characteristic of all but the lowest
class in the Philippines, is partly a
result of the notions they gained from
I . At -m. ...
on fish and rice the yeari0"11 kW"n street. 'I hey departed
for home this morning.
AI'l'LK CHOP LAIMJK THIS YEAK
itation. of which the Filipino hears , ,,,,t Hleh (tallies of Fruit Bring Coo.1
for the first time in the American
H. E. KEIM, Mgr.
Music for All Occassions.
' imitation of the Spaniards, when the school, and with his recently cultiva-
Islands were under Spanish rule, and
partly the result of the physical in
ertia of the tropical climate,' said .Mr.
Kelleher. "What we are trying to do
in the teaching of agriculture in the economic middle class
Philippines is to reverse that notion, that will have to
"Another difference the American
finds in these Islands is the absence
of anv middle class among the na-
The apple crop in Boone County
ted, though more or less spasmodic this fall is as large as was ever
willingness to work, the young Fili- known, says W. II. Chandler, as
pino has the foundation of becoming sistant professor of horticulture. "In
a member of a comparatively efficient spite of this fact the price of the
It is a class j higher quality apples like the Jona
be developed than is good. A man who has an or-
throughout the Islands before the Fil-, chard of Jonathan may expect to get
ipino is fitted for self-government.
"But the Filipino boy is not spe
ll. ."0 a barrel for them on the tree.
"Buyers are slower to take the Ben
who consider thcmseUes the aristo
crats, who have just enough money
to enable them to drift along without
ever working, and without ever ac
complishing anything, or else of the
very poor and degraded lower class.
tives. They are all either of those cially interested in the fact that he Bavis and many apple growers sacri-
is going to be a member of a new lice the good price of their Jonathans
class in the social and economic af- in order to sell their Ben Davis ap
fairs of his country. He neither pies. For instance, a man who has
knows nor cares that an industrial an orchard of fifteen acres, ten of
education such as he is getting is ' which are Jonathans and live Ben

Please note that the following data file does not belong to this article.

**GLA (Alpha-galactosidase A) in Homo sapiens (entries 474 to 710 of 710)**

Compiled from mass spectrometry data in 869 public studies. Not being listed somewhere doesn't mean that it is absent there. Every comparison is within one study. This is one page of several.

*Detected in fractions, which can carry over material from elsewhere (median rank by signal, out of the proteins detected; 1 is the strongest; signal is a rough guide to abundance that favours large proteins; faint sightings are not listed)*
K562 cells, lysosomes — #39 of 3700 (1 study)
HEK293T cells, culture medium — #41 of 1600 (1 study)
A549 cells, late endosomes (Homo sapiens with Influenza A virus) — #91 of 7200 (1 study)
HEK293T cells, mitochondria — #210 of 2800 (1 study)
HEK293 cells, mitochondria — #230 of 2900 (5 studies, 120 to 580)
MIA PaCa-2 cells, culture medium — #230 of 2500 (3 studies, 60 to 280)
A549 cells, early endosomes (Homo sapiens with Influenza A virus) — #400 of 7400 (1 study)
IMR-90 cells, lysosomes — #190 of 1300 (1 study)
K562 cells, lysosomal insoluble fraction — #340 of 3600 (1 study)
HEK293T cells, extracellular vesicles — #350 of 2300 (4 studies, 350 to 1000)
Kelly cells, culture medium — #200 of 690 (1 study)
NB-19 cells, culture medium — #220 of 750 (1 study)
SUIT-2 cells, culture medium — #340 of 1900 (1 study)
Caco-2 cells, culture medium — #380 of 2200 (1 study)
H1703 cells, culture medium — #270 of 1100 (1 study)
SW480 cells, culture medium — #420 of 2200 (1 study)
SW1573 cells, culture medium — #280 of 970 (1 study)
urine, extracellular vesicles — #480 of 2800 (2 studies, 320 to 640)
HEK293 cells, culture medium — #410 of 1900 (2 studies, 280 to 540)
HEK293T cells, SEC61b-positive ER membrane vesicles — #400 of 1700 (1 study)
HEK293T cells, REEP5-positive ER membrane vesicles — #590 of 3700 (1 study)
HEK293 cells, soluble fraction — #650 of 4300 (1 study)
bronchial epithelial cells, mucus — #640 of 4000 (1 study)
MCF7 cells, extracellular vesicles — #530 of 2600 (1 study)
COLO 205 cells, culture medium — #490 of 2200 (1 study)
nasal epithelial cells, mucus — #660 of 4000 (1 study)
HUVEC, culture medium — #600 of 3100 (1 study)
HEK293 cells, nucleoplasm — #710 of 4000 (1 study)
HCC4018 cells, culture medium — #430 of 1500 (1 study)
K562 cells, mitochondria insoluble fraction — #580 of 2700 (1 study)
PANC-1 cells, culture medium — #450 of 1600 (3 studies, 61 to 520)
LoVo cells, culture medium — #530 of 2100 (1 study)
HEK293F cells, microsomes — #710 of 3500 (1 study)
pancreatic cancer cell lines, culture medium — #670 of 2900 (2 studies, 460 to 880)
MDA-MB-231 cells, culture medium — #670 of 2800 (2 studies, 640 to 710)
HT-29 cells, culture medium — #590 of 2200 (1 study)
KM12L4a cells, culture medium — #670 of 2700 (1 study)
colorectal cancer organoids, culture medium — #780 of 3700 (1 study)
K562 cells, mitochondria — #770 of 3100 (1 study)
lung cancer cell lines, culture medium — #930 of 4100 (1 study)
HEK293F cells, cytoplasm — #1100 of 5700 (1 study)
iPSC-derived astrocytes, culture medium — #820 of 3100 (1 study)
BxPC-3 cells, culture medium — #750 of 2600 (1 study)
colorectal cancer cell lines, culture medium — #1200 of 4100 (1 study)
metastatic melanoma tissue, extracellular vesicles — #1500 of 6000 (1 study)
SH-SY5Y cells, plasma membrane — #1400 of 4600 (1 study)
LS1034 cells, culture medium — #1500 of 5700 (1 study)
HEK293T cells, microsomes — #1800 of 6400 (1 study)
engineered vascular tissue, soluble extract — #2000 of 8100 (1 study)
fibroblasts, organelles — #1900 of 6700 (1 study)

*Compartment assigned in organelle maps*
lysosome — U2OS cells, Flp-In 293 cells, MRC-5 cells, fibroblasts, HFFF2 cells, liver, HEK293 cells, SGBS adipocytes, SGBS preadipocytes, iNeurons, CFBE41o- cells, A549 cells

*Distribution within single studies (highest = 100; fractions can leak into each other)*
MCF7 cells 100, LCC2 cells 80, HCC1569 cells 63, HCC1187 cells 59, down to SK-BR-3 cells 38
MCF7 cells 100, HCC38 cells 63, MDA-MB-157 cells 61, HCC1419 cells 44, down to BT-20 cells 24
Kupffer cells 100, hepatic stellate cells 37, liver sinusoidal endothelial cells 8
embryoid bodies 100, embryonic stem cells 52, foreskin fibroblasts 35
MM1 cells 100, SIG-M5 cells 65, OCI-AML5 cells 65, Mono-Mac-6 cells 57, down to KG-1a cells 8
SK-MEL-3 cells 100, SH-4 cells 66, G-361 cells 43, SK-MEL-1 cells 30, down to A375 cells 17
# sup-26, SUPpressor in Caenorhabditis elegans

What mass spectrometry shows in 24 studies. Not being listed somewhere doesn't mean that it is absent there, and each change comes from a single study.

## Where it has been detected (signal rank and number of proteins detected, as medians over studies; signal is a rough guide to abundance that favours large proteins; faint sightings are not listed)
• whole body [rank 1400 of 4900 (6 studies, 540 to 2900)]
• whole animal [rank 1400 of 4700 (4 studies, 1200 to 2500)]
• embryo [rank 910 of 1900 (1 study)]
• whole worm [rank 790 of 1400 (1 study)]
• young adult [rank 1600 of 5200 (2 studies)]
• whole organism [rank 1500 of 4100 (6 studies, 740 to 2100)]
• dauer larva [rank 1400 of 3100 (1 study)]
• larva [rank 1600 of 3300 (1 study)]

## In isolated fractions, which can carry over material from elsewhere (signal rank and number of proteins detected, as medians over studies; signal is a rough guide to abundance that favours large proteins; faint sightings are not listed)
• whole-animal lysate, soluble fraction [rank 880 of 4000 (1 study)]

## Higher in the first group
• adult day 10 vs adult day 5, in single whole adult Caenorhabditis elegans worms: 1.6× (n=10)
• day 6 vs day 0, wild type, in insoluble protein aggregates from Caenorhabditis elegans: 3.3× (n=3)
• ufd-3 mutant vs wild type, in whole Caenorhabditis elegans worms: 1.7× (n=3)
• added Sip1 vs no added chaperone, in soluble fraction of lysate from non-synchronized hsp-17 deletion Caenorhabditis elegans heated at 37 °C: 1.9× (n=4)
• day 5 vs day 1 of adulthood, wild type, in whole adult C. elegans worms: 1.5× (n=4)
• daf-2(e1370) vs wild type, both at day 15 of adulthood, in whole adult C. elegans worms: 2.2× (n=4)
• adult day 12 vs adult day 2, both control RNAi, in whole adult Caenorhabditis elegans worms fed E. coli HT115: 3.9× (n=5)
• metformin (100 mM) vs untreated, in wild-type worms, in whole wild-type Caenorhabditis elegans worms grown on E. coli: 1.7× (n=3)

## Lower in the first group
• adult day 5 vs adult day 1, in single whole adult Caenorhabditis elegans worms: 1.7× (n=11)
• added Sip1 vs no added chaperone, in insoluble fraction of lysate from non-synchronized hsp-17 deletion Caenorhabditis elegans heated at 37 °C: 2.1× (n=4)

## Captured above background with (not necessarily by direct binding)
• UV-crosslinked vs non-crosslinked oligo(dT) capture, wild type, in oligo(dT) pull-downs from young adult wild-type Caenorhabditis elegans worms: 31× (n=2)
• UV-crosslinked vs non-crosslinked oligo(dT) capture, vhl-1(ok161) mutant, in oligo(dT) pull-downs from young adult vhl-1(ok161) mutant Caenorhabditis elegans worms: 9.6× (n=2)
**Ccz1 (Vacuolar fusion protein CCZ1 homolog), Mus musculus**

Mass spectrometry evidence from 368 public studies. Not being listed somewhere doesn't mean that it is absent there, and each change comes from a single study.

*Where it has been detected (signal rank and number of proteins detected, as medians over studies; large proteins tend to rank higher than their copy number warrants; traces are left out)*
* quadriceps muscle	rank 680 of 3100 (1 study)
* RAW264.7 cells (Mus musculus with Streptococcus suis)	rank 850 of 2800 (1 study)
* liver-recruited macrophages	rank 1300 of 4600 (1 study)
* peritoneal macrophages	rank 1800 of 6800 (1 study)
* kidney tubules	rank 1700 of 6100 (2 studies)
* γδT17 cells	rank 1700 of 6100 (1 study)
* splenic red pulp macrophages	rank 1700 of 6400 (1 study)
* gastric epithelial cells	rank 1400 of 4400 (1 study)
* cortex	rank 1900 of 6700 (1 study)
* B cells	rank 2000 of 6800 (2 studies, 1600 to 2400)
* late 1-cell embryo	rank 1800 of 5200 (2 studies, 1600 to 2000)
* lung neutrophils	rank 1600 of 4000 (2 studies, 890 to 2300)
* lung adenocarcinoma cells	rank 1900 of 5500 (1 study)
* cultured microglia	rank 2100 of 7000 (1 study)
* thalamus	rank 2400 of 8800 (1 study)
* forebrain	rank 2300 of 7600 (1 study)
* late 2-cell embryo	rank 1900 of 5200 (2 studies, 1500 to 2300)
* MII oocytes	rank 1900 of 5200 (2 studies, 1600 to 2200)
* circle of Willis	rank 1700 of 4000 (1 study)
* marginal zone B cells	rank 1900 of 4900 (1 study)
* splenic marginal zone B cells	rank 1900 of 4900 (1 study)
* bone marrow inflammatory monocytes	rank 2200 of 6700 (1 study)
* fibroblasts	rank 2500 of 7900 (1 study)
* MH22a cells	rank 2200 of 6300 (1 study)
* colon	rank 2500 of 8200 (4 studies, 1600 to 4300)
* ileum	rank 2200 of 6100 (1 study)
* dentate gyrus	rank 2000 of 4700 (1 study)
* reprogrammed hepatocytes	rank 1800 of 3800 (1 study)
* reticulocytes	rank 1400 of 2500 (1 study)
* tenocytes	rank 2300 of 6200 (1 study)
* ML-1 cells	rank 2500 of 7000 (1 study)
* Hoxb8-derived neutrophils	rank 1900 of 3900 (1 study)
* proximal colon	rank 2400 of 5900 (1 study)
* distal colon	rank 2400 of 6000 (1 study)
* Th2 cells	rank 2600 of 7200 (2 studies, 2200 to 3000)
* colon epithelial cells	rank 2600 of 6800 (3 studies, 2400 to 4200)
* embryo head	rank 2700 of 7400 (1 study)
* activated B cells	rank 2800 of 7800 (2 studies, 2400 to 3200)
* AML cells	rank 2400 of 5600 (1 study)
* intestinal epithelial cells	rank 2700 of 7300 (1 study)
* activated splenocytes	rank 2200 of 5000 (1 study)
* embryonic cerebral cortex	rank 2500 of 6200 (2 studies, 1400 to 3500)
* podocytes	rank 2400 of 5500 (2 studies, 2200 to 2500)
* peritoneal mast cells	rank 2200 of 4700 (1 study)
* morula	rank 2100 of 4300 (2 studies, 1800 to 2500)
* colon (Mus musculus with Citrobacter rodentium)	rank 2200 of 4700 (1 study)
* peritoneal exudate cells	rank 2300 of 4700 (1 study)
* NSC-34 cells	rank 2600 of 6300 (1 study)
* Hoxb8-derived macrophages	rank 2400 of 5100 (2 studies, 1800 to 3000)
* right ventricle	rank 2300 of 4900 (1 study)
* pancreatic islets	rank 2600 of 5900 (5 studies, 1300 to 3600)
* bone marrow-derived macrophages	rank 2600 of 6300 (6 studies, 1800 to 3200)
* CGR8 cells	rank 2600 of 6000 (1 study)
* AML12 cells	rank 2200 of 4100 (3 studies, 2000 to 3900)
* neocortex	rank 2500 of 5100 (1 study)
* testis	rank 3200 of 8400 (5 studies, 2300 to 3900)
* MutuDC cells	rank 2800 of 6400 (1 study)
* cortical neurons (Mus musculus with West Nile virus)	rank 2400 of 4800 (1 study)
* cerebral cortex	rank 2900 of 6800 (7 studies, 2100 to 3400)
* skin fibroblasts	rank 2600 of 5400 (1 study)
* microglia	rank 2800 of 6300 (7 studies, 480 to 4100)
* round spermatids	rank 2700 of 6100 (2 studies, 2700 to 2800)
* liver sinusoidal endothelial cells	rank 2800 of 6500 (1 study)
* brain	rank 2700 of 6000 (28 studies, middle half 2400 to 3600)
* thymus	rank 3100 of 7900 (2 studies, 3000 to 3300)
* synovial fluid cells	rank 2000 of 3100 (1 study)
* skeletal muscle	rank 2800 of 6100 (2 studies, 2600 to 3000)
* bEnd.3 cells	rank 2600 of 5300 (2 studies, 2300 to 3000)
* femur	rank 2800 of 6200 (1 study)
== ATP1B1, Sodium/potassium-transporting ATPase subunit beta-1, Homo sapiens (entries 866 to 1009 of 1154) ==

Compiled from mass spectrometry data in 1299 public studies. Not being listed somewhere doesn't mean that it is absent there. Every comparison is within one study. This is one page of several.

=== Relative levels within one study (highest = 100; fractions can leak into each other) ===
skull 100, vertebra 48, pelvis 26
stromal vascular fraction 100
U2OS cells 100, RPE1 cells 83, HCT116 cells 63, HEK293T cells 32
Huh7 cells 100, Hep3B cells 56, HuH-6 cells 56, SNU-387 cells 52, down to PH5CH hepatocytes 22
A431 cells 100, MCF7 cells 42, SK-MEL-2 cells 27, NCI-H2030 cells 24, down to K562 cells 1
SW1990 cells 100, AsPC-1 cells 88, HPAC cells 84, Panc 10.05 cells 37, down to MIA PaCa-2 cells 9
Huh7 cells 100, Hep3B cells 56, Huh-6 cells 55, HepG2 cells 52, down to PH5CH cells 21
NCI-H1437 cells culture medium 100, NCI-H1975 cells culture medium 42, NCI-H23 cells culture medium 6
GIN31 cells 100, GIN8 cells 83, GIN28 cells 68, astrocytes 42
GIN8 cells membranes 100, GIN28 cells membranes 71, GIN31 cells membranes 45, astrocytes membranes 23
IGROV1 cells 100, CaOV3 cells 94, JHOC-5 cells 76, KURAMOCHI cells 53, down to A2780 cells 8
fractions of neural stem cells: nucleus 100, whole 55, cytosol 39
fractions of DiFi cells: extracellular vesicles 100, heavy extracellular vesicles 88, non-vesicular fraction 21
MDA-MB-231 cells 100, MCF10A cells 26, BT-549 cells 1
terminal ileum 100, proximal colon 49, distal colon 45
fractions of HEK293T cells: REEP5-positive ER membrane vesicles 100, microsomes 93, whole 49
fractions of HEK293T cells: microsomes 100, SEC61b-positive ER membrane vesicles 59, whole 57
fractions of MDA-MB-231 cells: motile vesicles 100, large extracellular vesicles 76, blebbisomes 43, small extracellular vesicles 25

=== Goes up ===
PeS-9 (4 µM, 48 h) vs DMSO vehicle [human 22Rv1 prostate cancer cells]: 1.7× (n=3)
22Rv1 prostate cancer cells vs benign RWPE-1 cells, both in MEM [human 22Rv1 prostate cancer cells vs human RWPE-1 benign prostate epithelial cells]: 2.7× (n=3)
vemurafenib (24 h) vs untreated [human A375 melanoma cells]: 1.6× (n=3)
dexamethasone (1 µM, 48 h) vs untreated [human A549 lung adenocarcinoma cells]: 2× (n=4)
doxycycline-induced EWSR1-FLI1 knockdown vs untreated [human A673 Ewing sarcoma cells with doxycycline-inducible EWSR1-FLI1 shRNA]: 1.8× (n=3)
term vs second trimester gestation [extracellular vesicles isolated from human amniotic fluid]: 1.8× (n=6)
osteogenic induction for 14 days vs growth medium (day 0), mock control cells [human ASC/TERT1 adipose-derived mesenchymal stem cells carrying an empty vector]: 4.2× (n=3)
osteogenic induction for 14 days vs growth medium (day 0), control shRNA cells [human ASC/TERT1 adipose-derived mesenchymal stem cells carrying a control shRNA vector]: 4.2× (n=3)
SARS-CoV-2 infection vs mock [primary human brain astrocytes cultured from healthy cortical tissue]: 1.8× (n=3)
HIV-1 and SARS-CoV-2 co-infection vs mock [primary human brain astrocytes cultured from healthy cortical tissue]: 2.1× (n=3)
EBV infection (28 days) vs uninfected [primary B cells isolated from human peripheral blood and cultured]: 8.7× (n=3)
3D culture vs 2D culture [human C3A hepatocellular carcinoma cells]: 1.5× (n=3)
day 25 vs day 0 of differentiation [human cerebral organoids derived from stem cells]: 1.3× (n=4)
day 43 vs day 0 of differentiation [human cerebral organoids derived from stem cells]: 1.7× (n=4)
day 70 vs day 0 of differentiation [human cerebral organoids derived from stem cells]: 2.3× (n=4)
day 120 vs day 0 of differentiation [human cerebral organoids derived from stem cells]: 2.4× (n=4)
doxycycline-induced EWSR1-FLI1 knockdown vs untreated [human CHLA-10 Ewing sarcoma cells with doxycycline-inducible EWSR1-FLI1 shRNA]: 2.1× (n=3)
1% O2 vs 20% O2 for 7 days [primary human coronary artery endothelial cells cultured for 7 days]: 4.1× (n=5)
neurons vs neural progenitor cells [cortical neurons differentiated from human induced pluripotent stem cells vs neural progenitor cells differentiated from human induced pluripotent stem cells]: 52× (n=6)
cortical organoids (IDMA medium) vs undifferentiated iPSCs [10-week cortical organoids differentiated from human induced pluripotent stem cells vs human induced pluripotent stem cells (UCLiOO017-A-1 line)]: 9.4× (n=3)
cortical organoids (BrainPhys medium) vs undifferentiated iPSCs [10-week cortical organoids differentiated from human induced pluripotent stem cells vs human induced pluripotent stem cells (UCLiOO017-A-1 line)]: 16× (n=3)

going to prepare him for self-govern- Bavis. will sell them together at $1.00
What the American government is ment. What he is interested in is a barrel on the tree rather than sell
trying to do in all its educational in- another factor in his Americaniza- the Jonathans for S1..10 and then take
tin. one much more vital to him at the risk of selling the Ben Davis
tne present time. With eager ears, alone, for. as a rule. Ben Davis alone
he is listening for the magic words, 'are hard to sell to the buyers."
'Play ball." jicD. Mr. Chandler beliees that apples
j will continue at their present nioder-
. ately low price until the crop has
1 1 been marketed. The price in the
J spring, however, will be good. It is
rather remarkable that in the spring
Phone it to the DRUG SHOP
our cars are listening,
our messenger boys are waiting
to rush your Drug Wants to you.
carefully compounded by three registered
pharmacists. We employ no others.
Knight & Rosse
can be quickly cleaned and pressed at
Work called for and Delivered
Phone 736. Virginia Building.
From Other Colleges
Seventeen men will tryout for the
intercollegiate debates at the Univer-I
sity of California.
following a good apple crop, apples
: are higher than when the apple crop
of the preceding year has been a fail-
The Athens Bowling Alleys
WILL BE FREE TO
ALL THIS WEEK
A Five-Pound box of Candy will be given for the
highest average score made.
The Down Town Bowling Alley
On Tenth a few Steps South of Broadway